Successful entrepreneurs ask themselves these questionsÂ so they can keep their startup on track and hit their goals.
Editorâ€™s Note: This post was submitted by guest blogger, Roxy James. Enjoy!
The U.S. is a good place to launch a startup topping all countries in the Global Entrepreneur Index (GEI) with a score of 83.6. The GEI takes into account a variety of factors in determining whether or not a country’s business climate is conducive to entrepreneurs, and with the U.S. in the top spot this underscores why those launching a startup here have a good chance of success.
But that’s not to say success is guaranteed. If you are starting out or looking to scale your business there are key questions you have to be asking yourself in order to move forward. Here are five:
1. Are we gaining traction?
Gaining traction simply means making progress, and it can be gauged in a variety of ways. Richard Harroch from Al Business lists the following as among the signs of early traction, and recognizing them in your startup is certainly a good sign you are moving forward:
- Having a viable product
- Getting initial customers
- Forging strategic partnerships
- Receiving customer testimonials
- Being admitted to accelerators or incubators
2. Do we have the right legal structure?
Entrepreneur details how choosing your businessâ€™s legal structure is critical, as it will dictate, among other things, the amount of taxes you will have to pay, your ability to raise money, the paperwork youâ€™ll be required to submit, and the personal liability you might face. These legal structures include a sole proprietorship, a partnership, a corporation, and a limited liability company (LLC).
According to the National Small Business Association (NSBA), the most popular legal structure among startups is the LLC. An LLC is a popular choice because it protects business owners from personal liability, thereby ensuring that their personal assets will not be at risk due to bankruptcy or lawsuits. Thereâ€™s potentially more income to distribute in an LLC too, as taxes are computed based on the personal income tax of the owners.
If you think this route is whatâ€™s best for your startup, note that the guidelines around creating an LLC differ depending on where you are, though they all follow similar steps. The steps to forming an LLC listed by ZenBusiness start with giving it a name, followed by the appointment of a registered agent who will receive all paperwork on behalf of your startup. Next is the filing of the Articles of Organization (information about your LLC) and the application for an employer identification number. An LLC is ideal for startups as it gives owners flexibility in how they run the operations. If you try to become a corporation too quickly you could find your ability to adapt hindered by increased oversight from outside investors.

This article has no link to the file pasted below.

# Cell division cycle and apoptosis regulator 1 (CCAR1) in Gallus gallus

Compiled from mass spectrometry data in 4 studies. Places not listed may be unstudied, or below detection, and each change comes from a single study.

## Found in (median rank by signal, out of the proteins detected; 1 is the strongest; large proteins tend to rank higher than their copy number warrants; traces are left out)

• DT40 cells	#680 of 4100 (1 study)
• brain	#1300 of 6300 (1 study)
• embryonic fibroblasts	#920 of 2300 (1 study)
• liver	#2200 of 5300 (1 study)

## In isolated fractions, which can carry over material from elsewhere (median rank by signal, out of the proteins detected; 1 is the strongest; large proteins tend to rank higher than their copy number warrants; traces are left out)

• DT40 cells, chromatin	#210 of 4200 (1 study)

3. Do we have the right team?
Central to the success of any startup is the team you have. You need to take stock of the people you’re working with and make sure that everyone is knowledgeable about the business, and that they are passionate and persistent. It’s advisable too, that you put off hiring part-time workers and outsourced consultants; instead, opt for a team that will commit to the business full time. In this way, you will be able to create a strong company culture from the beginning that will prove useful once you scale and bring more people in.
4. What are the possibilities moving forward?
If you’ve got a committed team, have gained some traction, and have decided on the right legal structure, the likelihood is that your startup is ready to take that next step to expand. In other words, think of what it can become in the months and even years ahead.
Thinking ahead must be accompanied by careful and creative planning. And as you plan ahead, make sure to keep in mind the tips on building customer loyalty. If you donâ€™t bring your current customers with you, and focus only on new ones, your business will lose its foundation and falter as it seeks to grow.
5. Do we need outside funding?
At some point a successful business will need to consider outside funding. And while it’s tempting to say yes right away, it would be wise to think things through first. As we mentioned above, one thing to consider is that funding always comes with strings attached â€” it can be a portion of your profits, a stake in it in the future, or some other trade-off. If you are prepared to accept this then additional funding will allow you to scale quickly and reach a much wider market. This will turn your brand from a startup into a fully formed business.
These questions need to be continuously asked every year. A startup that doesnâ€™t keep moving forward will quickly fall behind.